In the Visualization Sciences program, I teach a wide variety of topics in covering both artistic and scientific aspects of computer graphics. All my courses are interdisciplinary by nature. I combine a studio approach with lectures. The courses I have taught until now can roughly be classified into three categories (1) Technical Computer Graphics and Visualization Courses such as Image Synthesis, Digital Image, and Computer Aided Sculpting; and (2) Art & Design (or Practical Computer Graphics and Visualization) Courses such as Digital Compositing and Rendering & Shading; and (3) Storytelling and Animation courses such as Visual Storytelling and Computer Animation. In my technical computer graphics courses that are usually heavy in computer science and mathematics, students also learn aesthetics aspects of the subject. In my art, design and animation courses, students also learn mathematical and scientific aspects. I, now, regularly teach six courses: Image Synthesis, Digital Image, Computer Aided Sculpting, Digital Compositing, Rendering & Shading and Visual Storytelling (See description of these courses below).


Technical Computer Graphics & Visualization Courses

Viza 654, Digital Image (crosslisted with Computer Science: CPSC 646).

This course is designed to provide a thorough grounding in the state of the art in the treatment of digital images, particularly within the context of computer graphics, and digital effects. It is designed to prepare students to understand existing systems for storage, display, transformation and manipulation of digital images write their own software for working with digital images undertake creative work and research involving digital images.

Viza 656, Image Synthesis (crosslisted with Computer Science: CPSC 647).

The course covers rendering techniques that include the algorithms that simulate various properties of light propagation such as ray tracing, volume rendering, backward ray tracing, radiosity and photon mapping. The course also covers practical applications of mathematical concepts such as vector, matrix and quaternion algebra, and projective geometry. In a step by step fashion, the students develop a ray tracer and extend it to either a backward ray tracer, volume renderer or photon mapping system.

Viza 657, Computer Aided Sculpting (crosslisted with Computer Science: CPSC 648).

This is a shape modeling course that teaches parametric representations, subdivision schemes, implicit representations, free-form deformations and topology. Parametric representations includes topics such as Bezier surfaces, B-Splines, Beta-splines, NURBS, Kochaheck-Bartels, Interpolation Splines, parametric and geometric continuity. Implicit representations covers subjects such as Ricci and Rvachev operations, Blobs and Metaballs, Superquadrics, Hyperquadrics and Ray-Quadrics, and Blinn's exponentials. Subdivision schemes includes topics such as Catmull-Clark, Doo-Sabin, Non-uniform rational subdivision surfaces, Loop scheme and eigenvalue analysis.

Art & Design (or Practical Computer Graphics & Visualization) Courses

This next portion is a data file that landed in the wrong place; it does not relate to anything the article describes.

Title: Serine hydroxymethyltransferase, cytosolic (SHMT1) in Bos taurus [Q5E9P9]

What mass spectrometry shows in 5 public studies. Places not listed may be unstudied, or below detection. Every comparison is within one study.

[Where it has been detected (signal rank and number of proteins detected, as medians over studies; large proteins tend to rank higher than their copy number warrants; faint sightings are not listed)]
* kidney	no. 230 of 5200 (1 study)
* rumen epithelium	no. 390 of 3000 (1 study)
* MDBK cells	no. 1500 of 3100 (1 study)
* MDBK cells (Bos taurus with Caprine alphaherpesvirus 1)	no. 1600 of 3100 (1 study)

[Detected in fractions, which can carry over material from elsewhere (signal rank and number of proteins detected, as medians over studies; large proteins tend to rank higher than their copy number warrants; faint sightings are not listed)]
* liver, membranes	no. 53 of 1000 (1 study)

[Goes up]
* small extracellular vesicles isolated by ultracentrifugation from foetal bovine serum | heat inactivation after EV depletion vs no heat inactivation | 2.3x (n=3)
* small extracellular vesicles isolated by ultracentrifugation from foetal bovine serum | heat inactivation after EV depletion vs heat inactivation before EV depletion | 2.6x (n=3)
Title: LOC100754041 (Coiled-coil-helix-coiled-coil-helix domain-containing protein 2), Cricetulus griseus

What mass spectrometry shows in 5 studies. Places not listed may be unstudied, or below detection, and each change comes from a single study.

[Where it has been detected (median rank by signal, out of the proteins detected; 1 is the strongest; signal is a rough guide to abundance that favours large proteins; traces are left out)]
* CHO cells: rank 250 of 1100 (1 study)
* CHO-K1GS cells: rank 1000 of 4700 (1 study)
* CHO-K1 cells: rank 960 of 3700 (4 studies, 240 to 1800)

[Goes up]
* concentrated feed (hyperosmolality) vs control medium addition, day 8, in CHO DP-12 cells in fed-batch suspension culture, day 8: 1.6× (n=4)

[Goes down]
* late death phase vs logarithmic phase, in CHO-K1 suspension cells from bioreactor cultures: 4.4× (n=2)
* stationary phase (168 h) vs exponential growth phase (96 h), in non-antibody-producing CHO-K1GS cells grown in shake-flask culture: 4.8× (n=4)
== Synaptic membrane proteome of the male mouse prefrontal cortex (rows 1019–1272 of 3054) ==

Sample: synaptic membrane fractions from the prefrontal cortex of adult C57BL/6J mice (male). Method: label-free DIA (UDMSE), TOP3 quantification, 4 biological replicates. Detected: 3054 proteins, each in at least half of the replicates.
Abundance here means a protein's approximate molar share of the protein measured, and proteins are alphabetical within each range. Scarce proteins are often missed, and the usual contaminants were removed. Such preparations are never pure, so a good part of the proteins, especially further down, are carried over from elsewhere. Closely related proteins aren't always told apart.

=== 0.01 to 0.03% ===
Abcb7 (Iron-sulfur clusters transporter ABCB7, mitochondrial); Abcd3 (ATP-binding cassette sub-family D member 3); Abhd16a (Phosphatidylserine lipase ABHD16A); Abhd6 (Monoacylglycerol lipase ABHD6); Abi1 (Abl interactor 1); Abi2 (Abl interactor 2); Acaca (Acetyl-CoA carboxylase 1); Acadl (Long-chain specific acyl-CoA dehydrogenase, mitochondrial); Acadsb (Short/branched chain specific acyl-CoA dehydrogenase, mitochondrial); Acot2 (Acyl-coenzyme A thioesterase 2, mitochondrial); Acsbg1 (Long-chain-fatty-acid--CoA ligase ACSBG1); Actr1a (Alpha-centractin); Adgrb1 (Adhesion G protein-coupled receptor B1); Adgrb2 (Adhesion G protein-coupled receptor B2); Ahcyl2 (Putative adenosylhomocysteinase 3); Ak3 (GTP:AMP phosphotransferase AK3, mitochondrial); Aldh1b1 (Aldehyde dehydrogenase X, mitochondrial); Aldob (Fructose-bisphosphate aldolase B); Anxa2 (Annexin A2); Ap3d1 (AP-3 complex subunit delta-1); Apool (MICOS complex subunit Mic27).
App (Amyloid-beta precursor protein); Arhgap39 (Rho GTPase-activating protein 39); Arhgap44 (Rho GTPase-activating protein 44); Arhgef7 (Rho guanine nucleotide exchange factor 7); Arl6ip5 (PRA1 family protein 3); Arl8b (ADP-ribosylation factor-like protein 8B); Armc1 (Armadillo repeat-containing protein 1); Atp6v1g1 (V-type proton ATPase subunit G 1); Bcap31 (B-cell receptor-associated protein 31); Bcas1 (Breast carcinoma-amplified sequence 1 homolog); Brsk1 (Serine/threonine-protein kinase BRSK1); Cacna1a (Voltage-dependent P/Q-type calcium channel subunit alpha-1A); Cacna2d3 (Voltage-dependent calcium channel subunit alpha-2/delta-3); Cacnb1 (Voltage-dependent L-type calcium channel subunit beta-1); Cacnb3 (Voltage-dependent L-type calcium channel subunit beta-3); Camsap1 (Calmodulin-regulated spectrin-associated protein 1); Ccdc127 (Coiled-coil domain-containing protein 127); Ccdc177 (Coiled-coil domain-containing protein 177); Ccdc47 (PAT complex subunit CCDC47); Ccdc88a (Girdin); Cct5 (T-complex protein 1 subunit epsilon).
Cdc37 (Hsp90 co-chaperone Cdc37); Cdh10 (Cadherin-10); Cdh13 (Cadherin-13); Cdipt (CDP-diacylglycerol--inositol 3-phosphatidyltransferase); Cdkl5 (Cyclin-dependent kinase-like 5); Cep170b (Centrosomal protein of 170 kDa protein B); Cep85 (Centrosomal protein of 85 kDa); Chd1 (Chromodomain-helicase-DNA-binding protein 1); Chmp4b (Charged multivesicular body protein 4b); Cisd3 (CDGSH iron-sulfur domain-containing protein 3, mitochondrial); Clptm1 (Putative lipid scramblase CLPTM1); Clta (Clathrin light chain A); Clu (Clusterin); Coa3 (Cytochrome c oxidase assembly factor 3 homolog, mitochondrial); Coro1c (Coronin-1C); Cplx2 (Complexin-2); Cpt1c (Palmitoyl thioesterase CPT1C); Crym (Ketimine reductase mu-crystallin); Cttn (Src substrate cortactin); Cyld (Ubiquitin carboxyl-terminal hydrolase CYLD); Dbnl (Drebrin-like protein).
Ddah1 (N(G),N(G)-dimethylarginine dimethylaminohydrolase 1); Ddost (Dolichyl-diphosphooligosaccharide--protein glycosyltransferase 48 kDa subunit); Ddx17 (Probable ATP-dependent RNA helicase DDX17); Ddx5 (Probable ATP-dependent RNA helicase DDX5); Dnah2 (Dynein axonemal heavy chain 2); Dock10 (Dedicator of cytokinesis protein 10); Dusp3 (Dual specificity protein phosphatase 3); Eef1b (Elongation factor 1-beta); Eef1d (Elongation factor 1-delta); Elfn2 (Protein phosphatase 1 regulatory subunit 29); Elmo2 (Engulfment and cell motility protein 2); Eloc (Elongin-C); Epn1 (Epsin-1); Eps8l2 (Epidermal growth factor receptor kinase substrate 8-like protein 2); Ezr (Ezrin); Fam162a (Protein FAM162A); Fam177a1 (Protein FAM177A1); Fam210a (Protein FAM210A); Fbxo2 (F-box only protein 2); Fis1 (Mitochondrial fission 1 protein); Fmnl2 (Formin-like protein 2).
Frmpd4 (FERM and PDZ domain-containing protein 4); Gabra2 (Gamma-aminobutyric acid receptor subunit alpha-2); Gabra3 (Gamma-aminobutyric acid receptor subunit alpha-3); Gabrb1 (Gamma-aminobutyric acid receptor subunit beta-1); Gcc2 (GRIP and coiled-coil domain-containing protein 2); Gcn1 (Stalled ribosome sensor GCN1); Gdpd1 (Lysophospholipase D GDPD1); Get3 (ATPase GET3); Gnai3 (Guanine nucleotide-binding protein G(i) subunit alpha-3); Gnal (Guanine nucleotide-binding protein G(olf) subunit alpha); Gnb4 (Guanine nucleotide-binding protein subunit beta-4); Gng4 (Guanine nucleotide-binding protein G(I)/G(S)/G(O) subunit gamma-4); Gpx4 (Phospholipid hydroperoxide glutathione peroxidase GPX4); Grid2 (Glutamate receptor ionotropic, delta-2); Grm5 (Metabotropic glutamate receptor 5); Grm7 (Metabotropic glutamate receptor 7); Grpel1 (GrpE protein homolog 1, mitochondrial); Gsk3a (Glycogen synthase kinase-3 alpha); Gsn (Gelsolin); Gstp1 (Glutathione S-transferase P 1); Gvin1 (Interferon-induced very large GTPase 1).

Viza 616, Rendering & Shading

The course covers advanced rendering and shading techniques for the attainment of a desired visual effect; topics may include shading languages, attainment of visual realism, integration of rendering and modeling tools, and non-photorealistic rendering.

Viza 665, Digital Compositing

This is a technical directing course that teaches practical techniques for recovering information from real images such as position and orientation of the camera, camera parameters, orientations and positions of real objects and lights, surface properties of the objects and properties of lights. These techniques are based on current research in Image Based Rendering and 3D photography.

Storytelling & Animation Courses

Viza 641, Visual Storytelling

This course is an exploration of visual storytelling techniques for the attainment of desired storytelling effects; includes character development, using shots, camera, lights, props and background elements, master plots, one and multi-panel cartoons, comics, storyboards, animatics and storyreels. The content of this course is partly covered in an earlier Viza 617 - Advanced Animation course.

Viza 613, 3D Modeling and Animation

This course covers animation principles such as anticipation and follow through, timing, squash and stretch, staging and weight with a series of homeworks and projects. The homeworks and projects are short animations mostly created by using 3D modeling and animation software. Each homework is specifically designed to teach at least one animation principle. The course also covers 3D shape modeling concepts such as polygonal modeling, NURBS, patch modeling and subdivision surfaces with another series of weekly assignments.

Viza 615, Computer Animation

This is the second animation course that eventually become the digital compositing course, VIZA 665. Originally the course covered a variety of techniques. Storytelling was always a part of the course even when digital compositing became dominant part. By using some of these techniques, students integrate CG elements into their video shots. Students develop their project with weekly homeworks starting from a story idea. Each week they improve the story step by step by developing rough and final storyboards, concept sketches, animatics and video editing.

Critical Theory

Vist 441, Scientific & Technological Developments in Visual Arts

The course will cover the relationship between art, science and technology. There are two main subjects: Visual arts before digital revolution and Computer Graphics Arts. The course provides a comparative analysis of scientific, technological and artistic innovations from 30,000 BC to today.